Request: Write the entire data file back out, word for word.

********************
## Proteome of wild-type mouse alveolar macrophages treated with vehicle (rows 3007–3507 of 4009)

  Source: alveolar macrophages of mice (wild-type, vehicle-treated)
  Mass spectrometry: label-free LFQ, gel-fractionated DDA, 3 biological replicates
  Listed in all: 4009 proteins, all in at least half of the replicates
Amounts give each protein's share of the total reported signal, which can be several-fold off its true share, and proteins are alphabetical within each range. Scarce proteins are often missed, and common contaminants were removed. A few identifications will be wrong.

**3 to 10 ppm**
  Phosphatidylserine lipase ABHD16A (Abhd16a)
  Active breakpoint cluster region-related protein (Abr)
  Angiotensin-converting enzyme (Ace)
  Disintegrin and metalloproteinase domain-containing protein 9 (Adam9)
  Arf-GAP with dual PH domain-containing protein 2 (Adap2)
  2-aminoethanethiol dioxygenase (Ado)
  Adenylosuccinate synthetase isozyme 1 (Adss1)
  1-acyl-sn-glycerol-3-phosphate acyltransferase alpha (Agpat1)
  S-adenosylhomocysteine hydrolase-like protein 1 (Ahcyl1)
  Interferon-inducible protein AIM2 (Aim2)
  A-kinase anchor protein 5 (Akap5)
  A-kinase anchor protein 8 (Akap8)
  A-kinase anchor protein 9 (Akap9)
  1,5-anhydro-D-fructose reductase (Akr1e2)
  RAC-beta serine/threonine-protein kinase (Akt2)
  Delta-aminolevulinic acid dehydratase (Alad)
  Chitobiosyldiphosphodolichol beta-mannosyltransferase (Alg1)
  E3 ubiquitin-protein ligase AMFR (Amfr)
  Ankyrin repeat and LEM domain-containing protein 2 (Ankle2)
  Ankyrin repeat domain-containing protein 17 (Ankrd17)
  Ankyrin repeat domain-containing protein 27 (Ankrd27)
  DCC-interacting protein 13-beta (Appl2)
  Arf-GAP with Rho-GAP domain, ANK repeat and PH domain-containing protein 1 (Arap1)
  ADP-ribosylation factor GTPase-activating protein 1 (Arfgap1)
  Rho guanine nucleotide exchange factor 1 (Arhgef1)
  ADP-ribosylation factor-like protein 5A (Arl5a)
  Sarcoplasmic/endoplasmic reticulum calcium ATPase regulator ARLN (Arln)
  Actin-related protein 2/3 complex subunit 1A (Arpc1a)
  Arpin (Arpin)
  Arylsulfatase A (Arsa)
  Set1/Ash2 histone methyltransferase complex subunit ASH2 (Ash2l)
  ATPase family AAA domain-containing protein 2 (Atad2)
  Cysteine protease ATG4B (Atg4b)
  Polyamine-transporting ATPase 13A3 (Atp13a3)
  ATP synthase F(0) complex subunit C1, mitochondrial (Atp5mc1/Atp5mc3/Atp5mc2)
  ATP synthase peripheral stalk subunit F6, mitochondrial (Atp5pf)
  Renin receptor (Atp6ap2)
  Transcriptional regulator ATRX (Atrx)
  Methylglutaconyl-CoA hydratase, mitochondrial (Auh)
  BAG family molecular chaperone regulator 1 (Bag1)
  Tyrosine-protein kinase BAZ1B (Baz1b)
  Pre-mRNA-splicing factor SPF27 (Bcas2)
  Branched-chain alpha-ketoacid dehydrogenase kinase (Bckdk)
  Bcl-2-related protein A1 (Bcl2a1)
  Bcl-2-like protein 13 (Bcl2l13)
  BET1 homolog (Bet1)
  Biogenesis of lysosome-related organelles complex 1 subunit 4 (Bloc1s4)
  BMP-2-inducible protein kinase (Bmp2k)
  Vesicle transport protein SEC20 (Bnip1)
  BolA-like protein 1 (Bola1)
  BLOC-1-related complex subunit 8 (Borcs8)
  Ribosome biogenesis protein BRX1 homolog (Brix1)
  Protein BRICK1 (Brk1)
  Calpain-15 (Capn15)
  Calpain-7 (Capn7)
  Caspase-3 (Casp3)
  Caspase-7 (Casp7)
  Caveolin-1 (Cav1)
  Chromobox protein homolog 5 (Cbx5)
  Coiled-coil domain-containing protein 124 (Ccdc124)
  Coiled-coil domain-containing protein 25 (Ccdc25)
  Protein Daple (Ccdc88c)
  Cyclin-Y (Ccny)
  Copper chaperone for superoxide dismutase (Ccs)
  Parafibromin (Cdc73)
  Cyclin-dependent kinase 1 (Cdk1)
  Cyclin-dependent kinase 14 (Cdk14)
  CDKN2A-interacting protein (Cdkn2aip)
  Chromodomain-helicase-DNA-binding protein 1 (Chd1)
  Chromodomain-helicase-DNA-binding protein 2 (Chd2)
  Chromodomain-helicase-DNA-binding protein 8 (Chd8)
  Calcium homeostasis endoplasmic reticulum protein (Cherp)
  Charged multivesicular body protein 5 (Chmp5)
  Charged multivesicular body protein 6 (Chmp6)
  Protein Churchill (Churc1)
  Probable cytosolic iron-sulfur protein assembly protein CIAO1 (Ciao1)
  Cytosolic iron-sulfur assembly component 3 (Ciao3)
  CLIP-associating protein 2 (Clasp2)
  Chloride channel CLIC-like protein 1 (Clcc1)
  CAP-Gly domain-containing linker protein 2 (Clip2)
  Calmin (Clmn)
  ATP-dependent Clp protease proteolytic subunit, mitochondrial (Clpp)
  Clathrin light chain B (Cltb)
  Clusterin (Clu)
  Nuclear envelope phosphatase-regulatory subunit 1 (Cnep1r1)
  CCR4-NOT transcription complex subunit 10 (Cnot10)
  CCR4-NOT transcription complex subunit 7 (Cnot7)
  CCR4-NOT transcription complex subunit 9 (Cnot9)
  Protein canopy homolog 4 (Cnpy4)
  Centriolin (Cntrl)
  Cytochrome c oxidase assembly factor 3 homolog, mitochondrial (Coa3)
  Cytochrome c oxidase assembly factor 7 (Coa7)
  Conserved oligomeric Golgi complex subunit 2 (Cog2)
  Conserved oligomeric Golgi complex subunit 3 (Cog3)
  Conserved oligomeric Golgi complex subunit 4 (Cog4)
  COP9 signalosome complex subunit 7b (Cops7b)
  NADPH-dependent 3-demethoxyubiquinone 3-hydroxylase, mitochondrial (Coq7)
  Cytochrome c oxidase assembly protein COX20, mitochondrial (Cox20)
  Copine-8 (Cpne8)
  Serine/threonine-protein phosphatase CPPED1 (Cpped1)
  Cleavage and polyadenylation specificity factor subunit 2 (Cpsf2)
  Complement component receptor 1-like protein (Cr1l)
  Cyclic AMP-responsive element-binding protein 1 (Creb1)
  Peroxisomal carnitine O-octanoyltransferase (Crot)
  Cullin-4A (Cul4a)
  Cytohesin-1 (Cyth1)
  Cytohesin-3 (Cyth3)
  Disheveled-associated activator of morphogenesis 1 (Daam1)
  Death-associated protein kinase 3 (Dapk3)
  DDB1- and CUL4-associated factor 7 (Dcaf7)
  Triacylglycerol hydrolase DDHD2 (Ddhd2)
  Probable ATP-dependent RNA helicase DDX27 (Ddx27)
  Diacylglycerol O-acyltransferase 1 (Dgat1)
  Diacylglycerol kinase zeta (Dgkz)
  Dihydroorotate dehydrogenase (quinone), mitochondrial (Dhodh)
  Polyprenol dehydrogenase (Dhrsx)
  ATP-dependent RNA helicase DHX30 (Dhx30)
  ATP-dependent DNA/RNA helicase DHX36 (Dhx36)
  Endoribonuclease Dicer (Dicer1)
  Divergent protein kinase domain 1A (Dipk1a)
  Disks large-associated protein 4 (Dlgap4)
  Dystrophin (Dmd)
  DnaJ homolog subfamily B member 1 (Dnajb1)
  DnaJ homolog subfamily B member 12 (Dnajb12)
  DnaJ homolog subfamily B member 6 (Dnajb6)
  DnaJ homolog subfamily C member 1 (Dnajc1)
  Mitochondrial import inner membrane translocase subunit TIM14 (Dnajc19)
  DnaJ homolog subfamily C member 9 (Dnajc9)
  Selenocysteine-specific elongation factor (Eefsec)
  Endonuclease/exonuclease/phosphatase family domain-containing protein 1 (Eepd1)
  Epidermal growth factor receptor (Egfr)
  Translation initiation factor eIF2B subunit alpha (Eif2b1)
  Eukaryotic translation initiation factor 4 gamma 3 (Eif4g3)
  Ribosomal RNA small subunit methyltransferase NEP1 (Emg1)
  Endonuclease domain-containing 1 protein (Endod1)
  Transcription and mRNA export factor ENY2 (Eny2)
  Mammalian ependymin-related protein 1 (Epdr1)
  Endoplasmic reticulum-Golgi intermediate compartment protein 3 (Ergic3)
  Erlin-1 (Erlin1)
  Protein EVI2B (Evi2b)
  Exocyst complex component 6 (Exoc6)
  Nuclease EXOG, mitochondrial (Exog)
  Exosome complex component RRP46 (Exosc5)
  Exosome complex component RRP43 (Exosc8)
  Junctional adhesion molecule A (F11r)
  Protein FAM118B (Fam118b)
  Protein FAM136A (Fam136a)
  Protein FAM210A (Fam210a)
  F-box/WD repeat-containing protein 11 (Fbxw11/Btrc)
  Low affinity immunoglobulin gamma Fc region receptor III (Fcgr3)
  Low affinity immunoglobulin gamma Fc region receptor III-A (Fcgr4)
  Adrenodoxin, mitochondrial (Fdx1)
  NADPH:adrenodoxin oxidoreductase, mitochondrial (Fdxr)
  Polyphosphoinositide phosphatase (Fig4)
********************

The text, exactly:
## Proteome of wild-type mouse alveolar macrophages treated with vehicle (rows 3007–3507 of 4009)

  Source: alveolar macrophages of mice (wild-type, vehicle-treated)
  Mass spectrometry: label-free LFQ, gel-fractionated DDA, 3 biological replicates
  Listed in all: 4009 proteins, all in at least half of the replicates
Amounts give each protein's share of the total reported signal, which can be several-fold off its true share, and proteins are alphabetical within each range. Scarce proteins are often missed, and common contaminants were removed. A few identifications will be wrong.

**3 to 10 ppm**
  Phosphatidylserine lipase ABHD16A (Abhd16a)
  Active breakpoint cluster region-related protein (Abr)
  Angiotensin-converting enzyme (Ace)
  Disintegrin and metalloproteinase domain-containing protein 9 (Adam9)
  Arf-GAP with dual PH domain-containing protein 2 (Adap2)
  2-aminoethanethiol dioxygenase (Ado)
  Adenylosuccinate synthetase isozyme 1 (Adss1)
  1-acyl-sn-glycerol-3-phosphate acyltransferase alpha (Agpat1)
  S-adenosylhomocysteine hydrolase-like protein 1 (Ahcyl1)
  Interferon-inducible protein AIM2 (Aim2)
  A-kinase anchor protein 5 (Akap5)
  A-kinase anchor protein 8 (Akap8)
  A-kinase anchor protein 9 (Akap9)
  1,5-anhydro-D-fructose reductase (Akr1e2)
  RAC-beta serine/threonine-protein kinase (Akt2)
  Delta-aminolevulinic acid dehydratase (Alad)
  Chitobiosyldiphosphodolichol beta-mannosyltransferase (Alg1)
  E3 ubiquitin-protein ligase AMFR (Amfr)
  Ankyrin repeat and LEM domain-containing protein 2 (Ankle2)
  Ankyrin repeat domain-containing protein 17 (Ankrd17)
  Ankyrin repeat domain-containing protein 27 (Ankrd27)
  DCC-interacting protein 13-beta (Appl2)
  Arf-GAP with Rho-GAP domain, ANK repeat and PH domain-containing protein 1 (Arap1)
  ADP-ribosylation factor GTPase-activating protein 1 (Arfgap1)
  Rho guanine nucleotide exchange factor 1 (Arhgef1)
  ADP-ribosylation factor-like protein 5A (Arl5a)
  Sarcoplasmic/endoplasmic reticulum calcium ATPase regulator ARLN (Arln)
  Actin-related protein 2/3 complex subunit 1A (Arpc1a)
  Arpin (Arpin)
  Arylsulfatase A (Arsa)
  Set1/Ash2 histone methyltransferase complex subunit ASH2 (Ash2l)
  ATPase family AAA domain-containing protein 2 (Atad2)
  Cysteine protease ATG4B (Atg4b)
  Polyamine-transporting ATPase 13A3 (Atp13a3)
  ATP synthase F(0) complex subunit C1, mitochondrial (Atp5mc1/Atp5mc3/Atp5mc2)
  ATP synthase peripheral stalk subunit F6, mitochondrial (Atp5pf)
  Renin receptor (Atp6ap2)
  Transcriptional regulator ATRX (Atrx)
  Methylglutaconyl-CoA hydratase, mitochondrial (Auh)
  BAG family molecular chaperone regulator 1 (Bag1)
  Tyrosine-protein kinase BAZ1B (Baz1b)
  Pre-mRNA-splicing factor SPF27 (Bcas2)
  Branched-chain alpha-ketoacid dehydrogenase kinase (Bckdk)
  Bcl-2-related protein A1 (Bcl2a1)
  Bcl-2-like protein 13 (Bcl2l13)
  BET1 homolog (Bet1)
  Biogenesis of lysosome-related organelles complex 1 subunit 4 (Bloc1s4)
  BMP-2-inducible protein kinase (Bmp2k)
  Vesicle transport protein SEC20 (Bnip1)
  BolA-like protein 1 (Bola1)
  BLOC-1-related complex subunit 8 (Borcs8)
  Ribosome biogenesis protein BRX1 homolog (Brix1)
  Protein BRICK1 (Brk1)
  Calpain-15 (Capn15)
  Calpain-7 (Capn7)
  Caspase-3 (Casp3)
  Caspase-7 (Casp7)
  Caveolin-1 (Cav1)
  Chromobox protein homolog 5 (Cbx5)
  Coiled-coil domain-containing protein 124 (Ccdc124)
  Coiled-coil domain-containing protein 25 (Ccdc25)
  Protein Daple (Ccdc88c)
  Cyclin-Y (Ccny)
  Copper chaperone for superoxide dismutase (Ccs)
  Parafibromin (Cdc73)
  Cyclin-dependent kinase 1 (Cdk1)
  Cyclin-dependent kinase 14 (Cdk14)
  CDKN2A-interacting protein (Cdkn2aip)
  Chromodomain-helicase-DNA-binding protein 1 (Chd1)
  Chromodomain-helicase-DNA-binding protein 2 (Chd2)
  Chromodomain-helicase-DNA-binding protein 8 (Chd8)
  Calcium homeostasis endoplasmic reticulum protein (Cherp)
  Charged multivesicular body protein 5 (Chmp5)
  Charged multivesicular body protein 6 (Chmp6)
  Protein Churchill (Churc1)
  Probable cytosolic iron-sulfur protein assembly protein CIAO1 (Ciao1)
  Cytosolic iron-sulfur assembly component 3 (Ciao3)
  CLIP-associating protein 2 (Clasp2)
  Chloride channel CLIC-like protein 1 (Clcc1)
  CAP-Gly domain-containing linker protein 2 (Clip2)
  Calmin (Clmn)
  ATP-dependent Clp protease proteolytic subunit, mitochondrial (Clpp)
  Clathrin light chain B (Cltb)
  Clusterin (Clu)
  Nuclear envelope phosphatase-regulatory subunit 1 (Cnep1r1)
  CCR4-NOT transcription complex subunit 10 (Cnot10)
  CCR4-NOT transcription complex subunit 7 (Cnot7)
  CCR4-NOT transcription complex subunit 9 (Cnot9)
  Protein canopy homolog 4 (Cnpy4)
  Centriolin (Cntrl)
  Cytochrome c oxidase assembly factor 3 homolog, mitochondrial (Coa3)
  Cytochrome c oxidase assembly factor 7 (Coa7)
  Conserved oligomeric Golgi complex subunit 2 (Cog2)
  Conserved oligomeric Golgi complex subunit 3 (Cog3)
  Conserved oligomeric Golgi complex subunit 4 (Cog4)
  COP9 signalosome complex subunit 7b (Cops7b)
  NADPH-dependent 3-demethoxyubiquinone 3-hydroxylase, mitochondrial (Coq7)
  Cytochrome c oxidase assembly protein COX20, mitochondrial (Cox20)
  Copine-8 (Cpne8)
  Serine/threonine-protein phosphatase CPPED1 (Cpped1)
  Cleavage and polyadenylation specificity factor subunit 2 (Cpsf2)
  Complement component receptor 1-like protein (Cr1l)
  Cyclic AMP-responsive element-binding protein 1 (Creb1)
  Peroxisomal carnitine O-octanoyltransferase (Crot)
  Cullin-4A (Cul4a)
  Cytohesin-1 (Cyth1)
  Cytohesin-3 (Cyth3)
  Disheveled-associated activator of morphogenesis 1 (Daam1)
  Death-associated protein kinase 3 (Dapk3)
  DDB1- and CUL4-associated factor 7 (Dcaf7)
  Triacylglycerol hydrolase DDHD2 (Ddhd2)
  Probable ATP-dependent RNA helicase DDX27 (Ddx27)
  Diacylglycerol O-acyltransferase 1 (Dgat1)
  Diacylglycerol kinase zeta (Dgkz)
  Dihydroorotate dehydrogenase (quinone), mitochondrial (Dhodh)
  Polyprenol dehydrogenase (Dhrsx)
  ATP-dependent RNA helicase DHX30 (Dhx30)
  ATP-dependent DNA/RNA helicase DHX36 (Dhx36)
  Endoribonuclease Dicer (Dicer1)
  Divergent protein kinase domain 1A (Dipk1a)
  Disks large-associated protein 4 (Dlgap4)
  Dystrophin (Dmd)
  DnaJ homolog subfamily B member 1 (Dnajb1)
  DnaJ homolog subfamily B member 12 (Dnajb12)
  DnaJ homolog subfamily B member 6 (Dnajb6)
  DnaJ homolog subfamily C member 1 (Dnajc1)
  Mitochondrial import inner membrane translocase subunit TIM14 (Dnajc19)
  DnaJ homolog subfamily C member 9 (Dnajc9)
  Selenocysteine-specific elongation factor (Eefsec)
  Endonuclease/exonuclease/phosphatase family domain-containing protein 1 (Eepd1)
  Epidermal growth factor receptor (Egfr)
  Translation initiation factor eIF2B subunit alpha (Eif2b1)
  Eukaryotic translation initiation factor 4 gamma 3 (Eif4g3)
  Ribosomal RNA small subunit methyltransferase NEP1 (Emg1)
  Endonuclease domain-containing 1 protein (Endod1)
  Transcription and mRNA export factor ENY2 (Eny2)
  Mammalian ependymin-related protein 1 (Epdr1)
  Endoplasmic reticulum-Golgi intermediate compartment protein 3 (Ergic3)
  Erlin-1 (Erlin1)
  Protein EVI2B (Evi2b)
  Exocyst complex component 6 (Exoc6)
  Nuclease EXOG, mitochondrial (Exog)
  Exosome complex component RRP46 (Exosc5)
  Exosome complex component RRP43 (Exosc8)
  Junctional adhesion molecule A (F11r)
  Protein FAM118B (Fam118b)
  Protein FAM136A (Fam136a)
  Protein FAM210A (Fam210a)
  F-box/WD repeat-containing protein 11 (Fbxw11/Btrc)
  Low affinity immunoglobulin gamma Fc region receptor III (Fcgr3)
  Low affinity immunoglobulin gamma Fc region receptor III-A (Fcgr4)
  Adrenodoxin, mitochondrial (Fdx1)
  NADPH:adrenodoxin oxidoreductase, mitochondrial (Fdxr)
  Polyphosphoinositide phosphatase (Fig4)